Spider-man was pretty clearly an integral part to the Marvel Civil War Storyline. His perspective offered a grounded look at the world and he pretty much portrayed the inner dialogue that the majority of readers would have had when deep diving on the book.
So, naturally, hearing that there was a graphic novel solely based on his exploits piqued my interest.
Throughout this review, I will be letting you know whether it’s worth picking up this graphic novel or if you can skip to the main storyline.
There will be heavy spoilers here, so, if you don’t want to know anything about the work then I highly suggest that you skip to the score.
With that out the way, let’s dive into Civil War: Spider-man!
‘There Might Not Be A Spider-Man’
The book picks up right after the Stamford incident with Peter Parker being brought along as Tony Stark’s aid as the latter tries to negotiate the tough registration act treaty.
Instantly Peter grounds the story and perfectly puts you in the middle of what seems like an impossible scenario.
When Peter finally does unmask for the world to see you really get the gravitas of the situation when you see how the people around him react to it. MJ and Aunt May couldn’t be prouder whereas J Jonah Jameson launches a lawsuit against the photographer. His enemies too put him in the firing line and you really get the sense that in hindsight, maybe this wasn’t the best idea.
This massively elevates the work early on and makes the book a breeze to read due to its constant tension and drama. This literal ‘coming out of the closet’ works metaphorically on a level to be intertwined with that phrase’s bravery showing what prejudices can be faced when putting something so public. These early chapters do a terrific job of solidifying the work early on as an equal to the main series and I recommend that you pick it up for this opener alone.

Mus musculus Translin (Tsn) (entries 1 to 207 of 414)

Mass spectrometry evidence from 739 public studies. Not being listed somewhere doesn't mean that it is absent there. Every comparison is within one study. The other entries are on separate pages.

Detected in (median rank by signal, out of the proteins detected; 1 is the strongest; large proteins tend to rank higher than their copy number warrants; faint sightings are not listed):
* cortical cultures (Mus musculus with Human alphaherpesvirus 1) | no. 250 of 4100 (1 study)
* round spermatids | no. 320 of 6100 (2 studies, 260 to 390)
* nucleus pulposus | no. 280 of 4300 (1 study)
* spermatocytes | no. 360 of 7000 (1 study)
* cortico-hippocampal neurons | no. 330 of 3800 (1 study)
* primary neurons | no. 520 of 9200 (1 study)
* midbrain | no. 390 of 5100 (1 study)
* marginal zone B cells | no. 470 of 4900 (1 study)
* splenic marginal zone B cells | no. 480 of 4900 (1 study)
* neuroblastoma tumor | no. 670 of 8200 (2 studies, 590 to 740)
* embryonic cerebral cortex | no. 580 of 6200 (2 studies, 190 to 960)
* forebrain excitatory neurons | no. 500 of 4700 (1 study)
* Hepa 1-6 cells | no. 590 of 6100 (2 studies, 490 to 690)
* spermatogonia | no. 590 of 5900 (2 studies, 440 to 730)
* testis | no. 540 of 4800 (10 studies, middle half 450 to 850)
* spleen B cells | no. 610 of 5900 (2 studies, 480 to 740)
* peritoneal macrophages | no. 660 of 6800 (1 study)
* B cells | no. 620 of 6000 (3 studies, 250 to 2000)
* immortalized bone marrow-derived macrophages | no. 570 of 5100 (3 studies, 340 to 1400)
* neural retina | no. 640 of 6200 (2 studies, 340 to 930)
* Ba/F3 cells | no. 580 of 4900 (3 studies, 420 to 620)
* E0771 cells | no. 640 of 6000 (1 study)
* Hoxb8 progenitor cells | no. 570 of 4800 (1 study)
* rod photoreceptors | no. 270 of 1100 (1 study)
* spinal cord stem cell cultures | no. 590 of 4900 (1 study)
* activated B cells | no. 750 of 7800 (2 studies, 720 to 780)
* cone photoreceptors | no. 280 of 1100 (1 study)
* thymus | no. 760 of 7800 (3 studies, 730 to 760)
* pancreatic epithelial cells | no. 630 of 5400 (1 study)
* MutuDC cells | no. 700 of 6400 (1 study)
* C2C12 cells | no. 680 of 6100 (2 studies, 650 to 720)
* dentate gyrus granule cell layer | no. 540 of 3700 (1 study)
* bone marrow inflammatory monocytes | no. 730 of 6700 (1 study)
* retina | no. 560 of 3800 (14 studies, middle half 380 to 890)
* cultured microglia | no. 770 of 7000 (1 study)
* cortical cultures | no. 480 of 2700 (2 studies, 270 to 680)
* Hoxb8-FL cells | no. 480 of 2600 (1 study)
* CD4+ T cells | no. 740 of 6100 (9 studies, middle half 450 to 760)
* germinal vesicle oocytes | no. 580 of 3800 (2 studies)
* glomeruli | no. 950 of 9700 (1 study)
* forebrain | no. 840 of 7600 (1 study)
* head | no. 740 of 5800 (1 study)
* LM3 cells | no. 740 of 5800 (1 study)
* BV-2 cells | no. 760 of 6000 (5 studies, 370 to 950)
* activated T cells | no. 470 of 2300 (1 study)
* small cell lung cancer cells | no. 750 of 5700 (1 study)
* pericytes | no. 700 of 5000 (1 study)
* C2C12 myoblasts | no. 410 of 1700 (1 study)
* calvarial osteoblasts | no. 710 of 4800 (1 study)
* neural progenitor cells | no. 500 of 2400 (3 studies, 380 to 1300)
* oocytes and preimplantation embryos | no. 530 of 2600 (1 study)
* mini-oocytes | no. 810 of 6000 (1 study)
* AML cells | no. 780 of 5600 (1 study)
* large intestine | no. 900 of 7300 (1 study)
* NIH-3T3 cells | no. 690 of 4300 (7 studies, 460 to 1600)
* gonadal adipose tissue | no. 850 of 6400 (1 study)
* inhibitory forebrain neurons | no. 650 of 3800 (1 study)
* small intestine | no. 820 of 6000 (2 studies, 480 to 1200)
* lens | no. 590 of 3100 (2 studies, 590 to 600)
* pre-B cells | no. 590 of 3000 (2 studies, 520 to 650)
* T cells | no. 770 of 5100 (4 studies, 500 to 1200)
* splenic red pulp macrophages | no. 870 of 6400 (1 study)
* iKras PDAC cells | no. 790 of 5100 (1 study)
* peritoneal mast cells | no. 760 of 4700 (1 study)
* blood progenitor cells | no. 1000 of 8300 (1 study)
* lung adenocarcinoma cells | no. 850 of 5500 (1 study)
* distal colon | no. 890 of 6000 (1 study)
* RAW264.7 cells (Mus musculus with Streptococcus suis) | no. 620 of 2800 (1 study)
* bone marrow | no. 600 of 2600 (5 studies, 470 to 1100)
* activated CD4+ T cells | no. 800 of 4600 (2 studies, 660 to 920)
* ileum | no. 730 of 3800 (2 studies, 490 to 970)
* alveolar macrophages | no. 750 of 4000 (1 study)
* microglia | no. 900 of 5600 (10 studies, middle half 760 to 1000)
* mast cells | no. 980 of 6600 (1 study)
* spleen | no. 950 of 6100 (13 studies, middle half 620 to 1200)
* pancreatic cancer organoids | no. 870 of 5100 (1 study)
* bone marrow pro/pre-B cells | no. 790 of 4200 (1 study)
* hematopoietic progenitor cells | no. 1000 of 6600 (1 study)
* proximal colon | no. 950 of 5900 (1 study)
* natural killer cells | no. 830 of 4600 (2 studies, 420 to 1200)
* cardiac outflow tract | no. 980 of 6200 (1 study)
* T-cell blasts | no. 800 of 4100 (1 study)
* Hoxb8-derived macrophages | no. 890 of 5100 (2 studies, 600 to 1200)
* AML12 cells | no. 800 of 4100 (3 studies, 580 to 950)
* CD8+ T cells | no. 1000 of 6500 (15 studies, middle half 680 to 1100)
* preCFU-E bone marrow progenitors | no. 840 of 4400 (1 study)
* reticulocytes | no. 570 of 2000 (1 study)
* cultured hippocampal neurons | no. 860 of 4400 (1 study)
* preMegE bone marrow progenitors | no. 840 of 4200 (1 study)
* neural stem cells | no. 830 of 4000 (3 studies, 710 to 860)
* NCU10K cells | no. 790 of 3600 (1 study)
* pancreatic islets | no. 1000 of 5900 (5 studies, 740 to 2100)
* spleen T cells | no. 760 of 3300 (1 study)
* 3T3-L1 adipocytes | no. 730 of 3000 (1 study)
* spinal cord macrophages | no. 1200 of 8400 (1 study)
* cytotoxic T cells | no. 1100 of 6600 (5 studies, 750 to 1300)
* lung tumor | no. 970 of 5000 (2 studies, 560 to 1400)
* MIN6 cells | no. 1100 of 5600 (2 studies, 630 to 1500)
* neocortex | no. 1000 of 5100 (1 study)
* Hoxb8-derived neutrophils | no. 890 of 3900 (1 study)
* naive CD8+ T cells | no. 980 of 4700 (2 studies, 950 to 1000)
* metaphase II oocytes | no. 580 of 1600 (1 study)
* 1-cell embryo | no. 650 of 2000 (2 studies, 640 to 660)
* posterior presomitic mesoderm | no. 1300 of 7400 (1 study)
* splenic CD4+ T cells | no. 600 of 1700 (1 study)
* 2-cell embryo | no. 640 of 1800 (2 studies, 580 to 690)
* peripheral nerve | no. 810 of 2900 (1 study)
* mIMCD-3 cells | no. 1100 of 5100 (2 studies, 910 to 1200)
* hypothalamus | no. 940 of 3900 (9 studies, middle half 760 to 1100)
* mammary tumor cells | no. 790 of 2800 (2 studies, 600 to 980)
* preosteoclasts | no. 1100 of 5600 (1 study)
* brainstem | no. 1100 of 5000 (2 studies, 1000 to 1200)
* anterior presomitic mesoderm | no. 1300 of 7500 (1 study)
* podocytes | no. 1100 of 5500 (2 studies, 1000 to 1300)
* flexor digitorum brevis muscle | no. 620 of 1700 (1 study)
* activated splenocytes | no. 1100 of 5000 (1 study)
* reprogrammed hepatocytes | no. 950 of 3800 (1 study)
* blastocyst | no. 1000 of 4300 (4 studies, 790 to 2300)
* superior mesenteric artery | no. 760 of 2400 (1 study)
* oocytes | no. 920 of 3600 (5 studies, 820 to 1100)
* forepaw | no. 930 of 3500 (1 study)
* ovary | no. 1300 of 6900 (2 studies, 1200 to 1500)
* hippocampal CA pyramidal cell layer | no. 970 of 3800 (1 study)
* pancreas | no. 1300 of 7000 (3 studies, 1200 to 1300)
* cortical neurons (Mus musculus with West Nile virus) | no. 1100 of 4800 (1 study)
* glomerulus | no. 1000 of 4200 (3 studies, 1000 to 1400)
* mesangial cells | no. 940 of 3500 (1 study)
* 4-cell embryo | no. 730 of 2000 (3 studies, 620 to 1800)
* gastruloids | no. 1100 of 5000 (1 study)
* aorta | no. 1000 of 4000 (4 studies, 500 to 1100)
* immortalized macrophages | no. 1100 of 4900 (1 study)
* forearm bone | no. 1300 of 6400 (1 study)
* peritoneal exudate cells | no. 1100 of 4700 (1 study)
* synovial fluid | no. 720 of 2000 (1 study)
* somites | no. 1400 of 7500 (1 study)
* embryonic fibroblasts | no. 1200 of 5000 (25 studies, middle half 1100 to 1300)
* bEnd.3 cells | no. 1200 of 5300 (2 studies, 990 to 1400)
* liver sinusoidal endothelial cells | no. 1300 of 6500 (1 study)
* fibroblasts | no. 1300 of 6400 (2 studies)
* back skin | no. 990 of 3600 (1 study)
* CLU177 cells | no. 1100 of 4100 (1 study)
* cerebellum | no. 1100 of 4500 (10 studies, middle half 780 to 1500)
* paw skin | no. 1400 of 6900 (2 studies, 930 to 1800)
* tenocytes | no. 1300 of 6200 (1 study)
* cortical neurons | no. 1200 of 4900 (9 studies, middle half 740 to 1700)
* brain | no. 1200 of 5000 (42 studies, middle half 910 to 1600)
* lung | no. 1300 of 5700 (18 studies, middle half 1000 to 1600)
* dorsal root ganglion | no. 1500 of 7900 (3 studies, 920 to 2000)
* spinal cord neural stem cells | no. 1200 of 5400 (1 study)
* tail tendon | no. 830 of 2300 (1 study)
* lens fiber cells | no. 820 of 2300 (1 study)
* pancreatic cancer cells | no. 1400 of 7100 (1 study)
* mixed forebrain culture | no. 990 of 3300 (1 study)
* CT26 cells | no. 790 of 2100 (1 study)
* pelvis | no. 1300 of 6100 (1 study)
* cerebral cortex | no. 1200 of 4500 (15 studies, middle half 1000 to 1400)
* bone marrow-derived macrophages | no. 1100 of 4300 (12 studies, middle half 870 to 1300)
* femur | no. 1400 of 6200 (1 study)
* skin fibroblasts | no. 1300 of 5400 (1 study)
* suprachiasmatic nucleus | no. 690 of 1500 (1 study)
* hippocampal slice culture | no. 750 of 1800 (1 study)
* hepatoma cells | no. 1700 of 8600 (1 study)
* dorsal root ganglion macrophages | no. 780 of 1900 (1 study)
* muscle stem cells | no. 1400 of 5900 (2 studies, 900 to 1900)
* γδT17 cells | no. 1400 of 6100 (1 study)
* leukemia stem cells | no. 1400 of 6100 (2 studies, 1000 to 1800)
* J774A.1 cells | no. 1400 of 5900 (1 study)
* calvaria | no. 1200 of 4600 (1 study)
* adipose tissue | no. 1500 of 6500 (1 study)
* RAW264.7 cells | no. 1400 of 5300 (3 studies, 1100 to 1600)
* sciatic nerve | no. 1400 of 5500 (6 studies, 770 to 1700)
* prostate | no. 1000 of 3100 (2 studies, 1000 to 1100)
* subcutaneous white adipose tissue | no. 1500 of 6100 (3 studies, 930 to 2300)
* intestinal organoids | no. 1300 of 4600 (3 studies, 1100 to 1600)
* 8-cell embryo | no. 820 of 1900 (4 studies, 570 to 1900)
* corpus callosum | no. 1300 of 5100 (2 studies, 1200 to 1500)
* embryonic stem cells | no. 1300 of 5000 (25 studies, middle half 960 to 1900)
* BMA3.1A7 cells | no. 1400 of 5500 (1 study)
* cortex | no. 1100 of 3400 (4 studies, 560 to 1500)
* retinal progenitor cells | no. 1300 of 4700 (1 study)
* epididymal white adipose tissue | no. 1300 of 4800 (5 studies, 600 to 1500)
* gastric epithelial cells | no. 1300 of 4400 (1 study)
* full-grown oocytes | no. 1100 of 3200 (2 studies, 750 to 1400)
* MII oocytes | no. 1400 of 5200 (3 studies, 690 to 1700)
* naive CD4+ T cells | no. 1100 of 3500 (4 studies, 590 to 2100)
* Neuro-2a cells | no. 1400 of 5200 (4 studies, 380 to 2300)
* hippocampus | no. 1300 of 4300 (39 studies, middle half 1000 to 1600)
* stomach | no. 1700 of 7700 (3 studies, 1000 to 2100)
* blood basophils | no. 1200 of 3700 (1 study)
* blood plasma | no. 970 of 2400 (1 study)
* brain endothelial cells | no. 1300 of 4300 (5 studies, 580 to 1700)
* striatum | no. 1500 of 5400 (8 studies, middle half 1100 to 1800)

‘He Throws The Symbol Of The Country At Me’
When Captain America refuses to sign the registration act, he is immediately put in opposition to Peter.
This doesn’t go down too well with those that view him as a hero and at points, it feels like the whole world is against the webhead.
When the two finally do come face to face, it doesn’t disappoint and watching them square off is one of the high points of the comic. The action is fast-paced, exhilarating and a whole lot of fun and definitely up to the calibre that you’d expect from this kind of story.
The Detention Centre
When Peter visits the detention centre where they are detaining the Supers, we really get the feeling that there has been a change within him. He can no longer abide by the law and because of this he flees with his family.
This of course, directly puts him into throws with his mentor, Tony Stark, who seems to have used the new law to make a killing on the stock market and take away people’s human rights.
After an awesome set piece, Peter makes a stand against Tony and goes live on air, denouncing the registration act. It’s a powerful moment that is arguably one of the biggest and best in the entire civil war storyline and elevates the book instantly.
I loved seeing Peter become the hero that we all know he is and it’s remarkably written and engaging.
Obviously the Marvel Universe doesn’t end with Civil War and thus the stories must continue, however, it seemed strange that the graphic novel decided to end on setting up the Back In Black storyline rather than showcasing the overall conclusion of Civil War.
It is a slightly disappointing note to end on and makes you wonder what the book could have been if it had a proper climax like the one we got in the main story.
This, unfortunately, left me with a bitter taste in my mouth even though what came before it was great.
Ultimately Spider-man’s journey through Civil War is an enjoyable one. Whilst there definitely could have been a better climax, the overall quality that it adds to the main storyline cannot be ignored.
Whilst I was disappointed by its closing chapter, the work was still a fun ride and that’s why it gets an…